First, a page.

Review | King Buffalo – Regenerator

Independent (US) / Stickman Records (EU)

`Regenerator’ is the third chapter of King Buffalo ’s self-stated pandemic trilogy, which set sail with the utterly brilliant `The Burden of Restlessness’ and the organic exploration in `Acheron’. Both records emphasized the band’s sonic abilities as creators of magical moments, and `Regenerator’ is no different. The album is the closing chapter of their creative streak and unites all of the band’s typical hypnotizing ingredients and top shelf musical craftsmanship, and is the exclamation point of their eight-year recording career. The album explores the sonic universe and blends their colorful music on this brand-new canvas, that sees the dark and vibrancy united in a seductive picture taking shape with every spin of the disc.


Off the bat the title track takes us onto the sonic journey `Regenerator’ set out to be. Droning in with lush percussion and drums, the song flourishes around new wave reverbed echoing guitar plucking and echoing slow hand playing. Bearing reminiscence to U2’s The Edge’s tone, Sean McVay rises to encompass on a sonic journey without a dull moment in place. 9-minutes-long with repetitive beats, the trio captivates with sober yet intensely smart instrumentation, bordering with the before mentioned New Wave echoes, and tapping a more psychedelic vein that wells with Hawkwind-like tone. The radiant appeal of the song is emphasized by the impeccable interaction of McVay with Dan Reynolds’ insanely intricate bass playing and Scott Donaldson’s jazzy progressive lush drumming. 

Increasing the all-over lush tenure of the opening track, King Buffalo delves into ,,Mercury”, that is as lucid in playing as it is in title. More abject and heavily progressive the song gradually meanders in almost identical tempo towards intense moments of musical accolades released. Heart touching and gut-imposing melancholy embodied in drought of pompous welling harshness. Sonically it combusts with a gripping intensity smothered by the droning low toned returning pulse of the song. McVay’s comforting voice strangling the heaviness, adopting the vocal melody crafted around alongside the guitar hooks, to increase the song’s subdued brooding atmosphere


Opening all registers, the band regenerates their rock chops in ,,Hours”. Drum breaks over a ponderous propelling beat, aligned with the droning guitar line and intense bass licks that are brought to the front end of the mix. Weaving bass and guitar together into strutting tapestry of the song, Donaldson’s drums gain momentum and take the spotlight. Dynamic and diverse, only rarely using cymbals he gradually builds to a nervous repressed atmosphere with Reynold’s adding his insane versatile bass playing. Prolific craftsmanship with inventive refreshing structures discharging turmoil and anxiety.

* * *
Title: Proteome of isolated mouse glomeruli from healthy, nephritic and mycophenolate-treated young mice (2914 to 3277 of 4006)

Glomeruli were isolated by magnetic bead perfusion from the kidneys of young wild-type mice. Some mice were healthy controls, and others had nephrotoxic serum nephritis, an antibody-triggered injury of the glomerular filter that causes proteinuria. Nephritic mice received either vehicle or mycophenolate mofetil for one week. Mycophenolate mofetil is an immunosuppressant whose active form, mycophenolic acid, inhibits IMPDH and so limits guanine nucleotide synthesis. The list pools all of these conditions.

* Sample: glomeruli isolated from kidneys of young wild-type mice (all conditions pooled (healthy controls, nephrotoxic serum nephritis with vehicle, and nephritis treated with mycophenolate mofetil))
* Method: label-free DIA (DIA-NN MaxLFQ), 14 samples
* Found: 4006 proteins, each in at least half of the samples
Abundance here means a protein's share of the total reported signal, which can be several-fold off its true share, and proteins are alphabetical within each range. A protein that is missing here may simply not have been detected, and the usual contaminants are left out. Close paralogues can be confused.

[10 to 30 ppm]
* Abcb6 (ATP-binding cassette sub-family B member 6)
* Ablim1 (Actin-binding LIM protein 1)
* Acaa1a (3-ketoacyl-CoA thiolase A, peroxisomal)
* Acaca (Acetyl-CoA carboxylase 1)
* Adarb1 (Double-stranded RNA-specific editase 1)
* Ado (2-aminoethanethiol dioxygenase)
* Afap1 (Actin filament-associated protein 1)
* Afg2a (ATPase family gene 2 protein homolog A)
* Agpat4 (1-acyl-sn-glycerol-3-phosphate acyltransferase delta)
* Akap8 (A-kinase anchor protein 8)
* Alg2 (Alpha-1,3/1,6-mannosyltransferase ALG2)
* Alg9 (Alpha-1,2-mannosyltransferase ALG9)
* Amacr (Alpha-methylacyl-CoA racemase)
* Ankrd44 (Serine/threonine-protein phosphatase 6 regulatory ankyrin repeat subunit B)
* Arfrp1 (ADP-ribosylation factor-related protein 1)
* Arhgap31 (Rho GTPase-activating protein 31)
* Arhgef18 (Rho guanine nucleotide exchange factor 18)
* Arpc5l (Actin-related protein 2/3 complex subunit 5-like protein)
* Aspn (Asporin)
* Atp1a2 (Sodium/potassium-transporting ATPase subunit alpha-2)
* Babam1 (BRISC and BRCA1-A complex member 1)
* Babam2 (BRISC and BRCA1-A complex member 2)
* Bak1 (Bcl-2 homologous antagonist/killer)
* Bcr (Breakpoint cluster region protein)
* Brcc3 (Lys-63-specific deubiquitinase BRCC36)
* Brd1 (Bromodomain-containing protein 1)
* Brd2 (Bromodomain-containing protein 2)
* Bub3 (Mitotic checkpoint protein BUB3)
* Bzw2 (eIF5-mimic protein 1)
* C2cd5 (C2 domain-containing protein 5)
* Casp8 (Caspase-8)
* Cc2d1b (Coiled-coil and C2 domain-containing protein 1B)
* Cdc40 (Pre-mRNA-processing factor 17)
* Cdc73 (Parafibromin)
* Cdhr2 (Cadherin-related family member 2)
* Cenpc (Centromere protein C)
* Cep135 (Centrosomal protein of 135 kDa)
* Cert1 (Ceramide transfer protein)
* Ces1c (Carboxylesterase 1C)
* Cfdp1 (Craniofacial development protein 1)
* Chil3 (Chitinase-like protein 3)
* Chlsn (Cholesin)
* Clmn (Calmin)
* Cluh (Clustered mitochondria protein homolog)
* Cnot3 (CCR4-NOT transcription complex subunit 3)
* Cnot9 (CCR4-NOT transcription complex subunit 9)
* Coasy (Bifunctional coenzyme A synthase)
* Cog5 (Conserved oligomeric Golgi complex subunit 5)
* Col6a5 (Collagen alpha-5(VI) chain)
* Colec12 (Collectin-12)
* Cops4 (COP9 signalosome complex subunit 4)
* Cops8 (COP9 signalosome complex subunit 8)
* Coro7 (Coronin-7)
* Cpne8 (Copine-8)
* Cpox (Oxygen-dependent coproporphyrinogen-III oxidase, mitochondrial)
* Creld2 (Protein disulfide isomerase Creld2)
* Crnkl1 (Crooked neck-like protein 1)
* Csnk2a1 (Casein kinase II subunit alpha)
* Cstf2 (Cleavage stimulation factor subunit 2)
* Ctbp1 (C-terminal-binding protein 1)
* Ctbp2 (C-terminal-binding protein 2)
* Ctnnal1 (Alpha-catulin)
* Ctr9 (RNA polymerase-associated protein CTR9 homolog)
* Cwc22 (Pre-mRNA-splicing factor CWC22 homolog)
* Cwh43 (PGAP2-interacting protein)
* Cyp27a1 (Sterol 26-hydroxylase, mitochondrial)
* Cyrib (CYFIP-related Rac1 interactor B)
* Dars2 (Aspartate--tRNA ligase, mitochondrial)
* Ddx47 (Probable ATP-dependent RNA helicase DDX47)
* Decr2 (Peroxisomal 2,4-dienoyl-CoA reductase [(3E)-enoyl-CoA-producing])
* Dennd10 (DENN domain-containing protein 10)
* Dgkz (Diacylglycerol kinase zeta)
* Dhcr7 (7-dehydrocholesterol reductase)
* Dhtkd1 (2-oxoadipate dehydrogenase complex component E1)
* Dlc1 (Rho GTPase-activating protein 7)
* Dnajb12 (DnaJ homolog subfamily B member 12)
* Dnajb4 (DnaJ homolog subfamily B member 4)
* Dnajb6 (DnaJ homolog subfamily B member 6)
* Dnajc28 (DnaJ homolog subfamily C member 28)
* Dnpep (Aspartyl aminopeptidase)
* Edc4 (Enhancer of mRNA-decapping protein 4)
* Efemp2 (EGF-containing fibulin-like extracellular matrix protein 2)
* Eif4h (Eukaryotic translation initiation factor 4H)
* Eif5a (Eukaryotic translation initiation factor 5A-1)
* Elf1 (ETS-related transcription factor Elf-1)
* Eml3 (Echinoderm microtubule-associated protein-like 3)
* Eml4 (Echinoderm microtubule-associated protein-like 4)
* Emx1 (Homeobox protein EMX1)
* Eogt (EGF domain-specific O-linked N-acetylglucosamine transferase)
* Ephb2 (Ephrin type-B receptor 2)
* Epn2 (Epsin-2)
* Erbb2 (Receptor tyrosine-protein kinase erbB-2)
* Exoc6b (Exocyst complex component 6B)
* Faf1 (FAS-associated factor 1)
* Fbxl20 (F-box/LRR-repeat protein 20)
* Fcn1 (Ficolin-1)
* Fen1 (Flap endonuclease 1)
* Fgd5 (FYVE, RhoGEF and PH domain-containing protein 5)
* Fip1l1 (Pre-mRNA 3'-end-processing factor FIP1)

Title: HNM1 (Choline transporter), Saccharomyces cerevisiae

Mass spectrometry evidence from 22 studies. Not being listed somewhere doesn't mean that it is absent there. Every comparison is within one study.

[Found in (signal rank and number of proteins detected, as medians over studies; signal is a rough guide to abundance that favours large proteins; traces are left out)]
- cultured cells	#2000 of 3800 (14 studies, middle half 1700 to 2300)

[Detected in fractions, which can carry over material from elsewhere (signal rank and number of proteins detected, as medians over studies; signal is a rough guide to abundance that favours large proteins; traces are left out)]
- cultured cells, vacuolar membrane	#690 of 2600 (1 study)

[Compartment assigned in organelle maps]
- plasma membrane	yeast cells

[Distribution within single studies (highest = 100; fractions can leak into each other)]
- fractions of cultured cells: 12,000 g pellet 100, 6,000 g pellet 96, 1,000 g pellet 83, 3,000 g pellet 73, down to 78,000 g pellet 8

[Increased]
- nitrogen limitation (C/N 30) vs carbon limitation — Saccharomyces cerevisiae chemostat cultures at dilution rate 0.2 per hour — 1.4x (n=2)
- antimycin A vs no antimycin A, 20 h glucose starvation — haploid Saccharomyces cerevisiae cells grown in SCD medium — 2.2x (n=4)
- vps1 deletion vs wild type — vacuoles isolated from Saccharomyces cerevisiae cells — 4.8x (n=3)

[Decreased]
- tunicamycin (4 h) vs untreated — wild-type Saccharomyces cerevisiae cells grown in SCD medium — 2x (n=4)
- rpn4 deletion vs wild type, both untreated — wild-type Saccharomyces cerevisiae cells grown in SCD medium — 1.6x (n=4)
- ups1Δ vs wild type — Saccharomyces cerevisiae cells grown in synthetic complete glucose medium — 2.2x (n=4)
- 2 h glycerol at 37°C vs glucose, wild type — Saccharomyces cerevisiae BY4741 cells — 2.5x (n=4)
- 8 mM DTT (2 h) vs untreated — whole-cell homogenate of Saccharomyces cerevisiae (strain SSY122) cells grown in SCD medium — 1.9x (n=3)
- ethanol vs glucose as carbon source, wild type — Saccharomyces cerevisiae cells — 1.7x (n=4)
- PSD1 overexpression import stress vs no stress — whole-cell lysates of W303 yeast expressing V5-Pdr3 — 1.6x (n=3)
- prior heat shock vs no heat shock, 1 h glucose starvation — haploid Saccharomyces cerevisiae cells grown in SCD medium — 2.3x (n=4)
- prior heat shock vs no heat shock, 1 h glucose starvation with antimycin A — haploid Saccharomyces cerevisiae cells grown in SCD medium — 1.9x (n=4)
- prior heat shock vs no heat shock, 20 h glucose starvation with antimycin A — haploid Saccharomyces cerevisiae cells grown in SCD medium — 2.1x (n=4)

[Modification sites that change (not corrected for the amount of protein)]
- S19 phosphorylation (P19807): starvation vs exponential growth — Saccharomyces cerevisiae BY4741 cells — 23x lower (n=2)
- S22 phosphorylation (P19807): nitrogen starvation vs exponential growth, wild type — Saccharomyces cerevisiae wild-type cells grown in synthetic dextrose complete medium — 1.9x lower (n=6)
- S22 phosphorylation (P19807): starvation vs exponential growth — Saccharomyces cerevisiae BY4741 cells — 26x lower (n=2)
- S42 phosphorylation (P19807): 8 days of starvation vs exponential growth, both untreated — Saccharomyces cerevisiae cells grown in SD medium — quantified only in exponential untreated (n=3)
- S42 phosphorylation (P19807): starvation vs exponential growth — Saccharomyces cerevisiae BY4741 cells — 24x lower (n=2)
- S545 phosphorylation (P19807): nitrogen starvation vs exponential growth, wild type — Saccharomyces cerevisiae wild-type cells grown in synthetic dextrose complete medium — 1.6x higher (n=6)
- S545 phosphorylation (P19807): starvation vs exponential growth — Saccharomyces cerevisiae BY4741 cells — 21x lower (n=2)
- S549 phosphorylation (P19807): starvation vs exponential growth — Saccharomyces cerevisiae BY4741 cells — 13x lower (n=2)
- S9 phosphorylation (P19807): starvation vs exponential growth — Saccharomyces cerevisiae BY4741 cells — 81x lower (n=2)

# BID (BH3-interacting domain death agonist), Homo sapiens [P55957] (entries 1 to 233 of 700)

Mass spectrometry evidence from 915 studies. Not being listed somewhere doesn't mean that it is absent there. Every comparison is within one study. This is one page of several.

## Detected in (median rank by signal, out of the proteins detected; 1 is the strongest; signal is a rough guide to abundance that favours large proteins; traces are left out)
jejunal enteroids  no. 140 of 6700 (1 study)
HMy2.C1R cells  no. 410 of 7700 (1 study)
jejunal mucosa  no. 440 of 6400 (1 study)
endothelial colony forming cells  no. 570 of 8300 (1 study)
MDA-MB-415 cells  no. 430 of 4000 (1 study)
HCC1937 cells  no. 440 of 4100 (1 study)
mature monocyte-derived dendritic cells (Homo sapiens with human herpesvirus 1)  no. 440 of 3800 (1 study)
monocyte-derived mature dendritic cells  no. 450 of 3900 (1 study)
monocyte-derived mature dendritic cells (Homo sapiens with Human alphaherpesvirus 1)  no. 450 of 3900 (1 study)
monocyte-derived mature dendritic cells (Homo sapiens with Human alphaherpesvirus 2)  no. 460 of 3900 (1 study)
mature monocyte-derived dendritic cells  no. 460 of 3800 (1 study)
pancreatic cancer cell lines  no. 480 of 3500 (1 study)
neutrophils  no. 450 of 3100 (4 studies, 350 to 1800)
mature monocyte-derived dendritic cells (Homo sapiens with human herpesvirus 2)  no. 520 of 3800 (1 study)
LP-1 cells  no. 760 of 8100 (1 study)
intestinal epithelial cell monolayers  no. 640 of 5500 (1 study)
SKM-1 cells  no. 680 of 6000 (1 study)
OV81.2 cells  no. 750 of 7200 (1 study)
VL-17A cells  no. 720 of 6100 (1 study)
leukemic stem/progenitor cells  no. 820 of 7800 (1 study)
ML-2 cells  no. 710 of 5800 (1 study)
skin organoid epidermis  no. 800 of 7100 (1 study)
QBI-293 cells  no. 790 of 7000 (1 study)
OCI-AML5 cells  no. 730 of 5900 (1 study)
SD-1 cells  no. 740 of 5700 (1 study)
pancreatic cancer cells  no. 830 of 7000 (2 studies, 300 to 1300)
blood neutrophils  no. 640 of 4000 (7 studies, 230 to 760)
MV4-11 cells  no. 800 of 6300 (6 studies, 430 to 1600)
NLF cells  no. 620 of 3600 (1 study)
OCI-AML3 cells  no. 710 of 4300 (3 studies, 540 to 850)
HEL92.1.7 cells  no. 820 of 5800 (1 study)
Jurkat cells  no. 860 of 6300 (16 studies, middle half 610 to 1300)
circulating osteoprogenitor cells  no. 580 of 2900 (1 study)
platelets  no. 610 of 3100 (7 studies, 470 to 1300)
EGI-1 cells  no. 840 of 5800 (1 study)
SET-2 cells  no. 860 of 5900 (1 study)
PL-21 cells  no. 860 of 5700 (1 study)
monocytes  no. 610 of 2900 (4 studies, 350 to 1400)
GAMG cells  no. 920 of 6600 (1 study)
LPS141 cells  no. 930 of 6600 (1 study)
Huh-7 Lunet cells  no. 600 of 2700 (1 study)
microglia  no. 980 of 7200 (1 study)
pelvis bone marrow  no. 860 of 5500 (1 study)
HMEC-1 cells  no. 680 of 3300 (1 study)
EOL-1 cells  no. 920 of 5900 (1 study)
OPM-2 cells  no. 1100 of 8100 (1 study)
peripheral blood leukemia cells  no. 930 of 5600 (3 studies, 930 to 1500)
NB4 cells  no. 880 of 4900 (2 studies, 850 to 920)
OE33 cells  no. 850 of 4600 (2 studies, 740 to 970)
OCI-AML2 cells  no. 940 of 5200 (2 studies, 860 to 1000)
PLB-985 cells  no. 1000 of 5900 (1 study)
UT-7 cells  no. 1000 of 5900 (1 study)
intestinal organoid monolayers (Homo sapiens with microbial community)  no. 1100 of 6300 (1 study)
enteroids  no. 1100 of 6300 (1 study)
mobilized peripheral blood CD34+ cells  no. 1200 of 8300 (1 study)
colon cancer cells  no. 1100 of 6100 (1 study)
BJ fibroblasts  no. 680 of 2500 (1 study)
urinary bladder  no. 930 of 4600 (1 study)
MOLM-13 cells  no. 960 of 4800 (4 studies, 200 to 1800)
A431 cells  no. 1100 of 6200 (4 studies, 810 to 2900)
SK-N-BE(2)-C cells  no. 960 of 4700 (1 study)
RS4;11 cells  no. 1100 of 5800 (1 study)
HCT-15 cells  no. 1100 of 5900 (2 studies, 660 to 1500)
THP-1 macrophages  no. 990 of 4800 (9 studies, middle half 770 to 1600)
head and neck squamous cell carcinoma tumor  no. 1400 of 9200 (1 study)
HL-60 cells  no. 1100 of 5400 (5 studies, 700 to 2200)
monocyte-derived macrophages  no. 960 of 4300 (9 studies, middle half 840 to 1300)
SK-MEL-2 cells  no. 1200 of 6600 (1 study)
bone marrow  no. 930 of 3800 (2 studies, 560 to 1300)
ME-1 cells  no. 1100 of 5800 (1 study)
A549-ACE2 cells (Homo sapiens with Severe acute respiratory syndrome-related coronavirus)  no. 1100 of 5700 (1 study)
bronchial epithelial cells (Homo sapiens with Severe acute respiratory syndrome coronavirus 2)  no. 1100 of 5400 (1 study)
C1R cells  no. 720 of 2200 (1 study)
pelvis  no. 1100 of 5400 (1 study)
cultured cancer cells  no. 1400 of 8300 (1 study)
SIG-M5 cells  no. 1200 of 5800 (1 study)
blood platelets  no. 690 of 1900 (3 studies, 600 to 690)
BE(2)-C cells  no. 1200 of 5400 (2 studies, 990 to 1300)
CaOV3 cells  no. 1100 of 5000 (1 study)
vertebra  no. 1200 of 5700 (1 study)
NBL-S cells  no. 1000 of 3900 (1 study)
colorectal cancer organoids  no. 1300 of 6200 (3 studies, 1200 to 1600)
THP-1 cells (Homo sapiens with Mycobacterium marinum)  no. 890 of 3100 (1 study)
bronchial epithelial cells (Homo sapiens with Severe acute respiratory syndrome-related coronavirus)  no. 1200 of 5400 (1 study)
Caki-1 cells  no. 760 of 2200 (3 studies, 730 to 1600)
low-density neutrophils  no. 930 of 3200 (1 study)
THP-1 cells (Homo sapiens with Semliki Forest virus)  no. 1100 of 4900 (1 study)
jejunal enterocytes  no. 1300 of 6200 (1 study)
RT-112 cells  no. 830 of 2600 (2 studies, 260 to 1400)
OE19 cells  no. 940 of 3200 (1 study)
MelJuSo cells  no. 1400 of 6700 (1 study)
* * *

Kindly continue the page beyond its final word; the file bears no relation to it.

A moment of Floydian appeal passes by with the short ,,Interlude” and its ethereal echoing guitars and welling heavy keys. McVay’s short narrative vocals are toned down, much like Gilmour’s, making the song crawl forward in gloom. Meandering forward into the following ,,Mammoth” that instantly invokes past pictures of the giant animal pacing forward. The almost stagnant tempo is colored by the pulsating low bassline and echoing guitar picking, with McVay again fusing his almost mumbling vocals to the song’s pace, which gains momentum with drums and guitar pitching to it wonderous mid-section. Wonderful is the stretched guitar solo, and dynamic rhythm and drum interaction with its impeccable traction utilized, while the song keeps revealing more of its grandiose sonic seduction


The latter is also present on the rich yet timid orchestrated ,,Avalon”. Almost like entering dreamland the song wanders with Barclay James Harvest coming to mind. It is minutes before King Buffalo delves into the typical cleansing palette with utterly brilliant accolades of power on display. Short combustions that discharge impressive momentum and power. Appeal in abundance and the chorus is powerful and nesting, with intense drum patterns and alternating guitars over the dominant bass licks and wonderful bass playing of Reynolds. 

Stripping down musically for the Grand finale ,,Firmament”, King Buffalo reverbs to their trademark progressive lush jazzy structures full of contemplative phrasing. Plucking guitar scatters, drums polyrhythmic change it’s time signatures frequently gel well with Sean’s luring vocals. Psychedelically pulling into the heavier 2nd part of the song which flourishes with intense beats and guitars getting their balls out. Short displays of power totally in line with the band’s motionless feeling casted. Going back and forth in emotion the melancholic makes way for welling outbursts with spacey keyboards welling and versatile guitars unleashing heavy parading riffs and Donaldson providing shivers and shakes with his insanely dynamic drumming. It all feels comfortable and secure, but it frequently sends shivers down your spine.   


After their eponymous `The Burden of Restlessness’, King Buffalo tapped another vein on `Acheron’, and now explores that direction further. `Regenerator’ feels comfortable but casts mischief and melancholic darkness while they trad precautious with euphonious progressions meticulously crafted onto the dynamic soundscape created by their deep interaction. Fuzzy and comfortable the songs progress lushly to unexpectedly break into more dense orchestration and heavier sections full of dynamic drum and bass, and intensifying guitar licks. `Regenerator’ is another step up expanding the band’s rapidly expanding discography that holds only gems. A-MA-ZING!

And God… they make it sound so simple.

Release date: September 2, 2022



Logged in as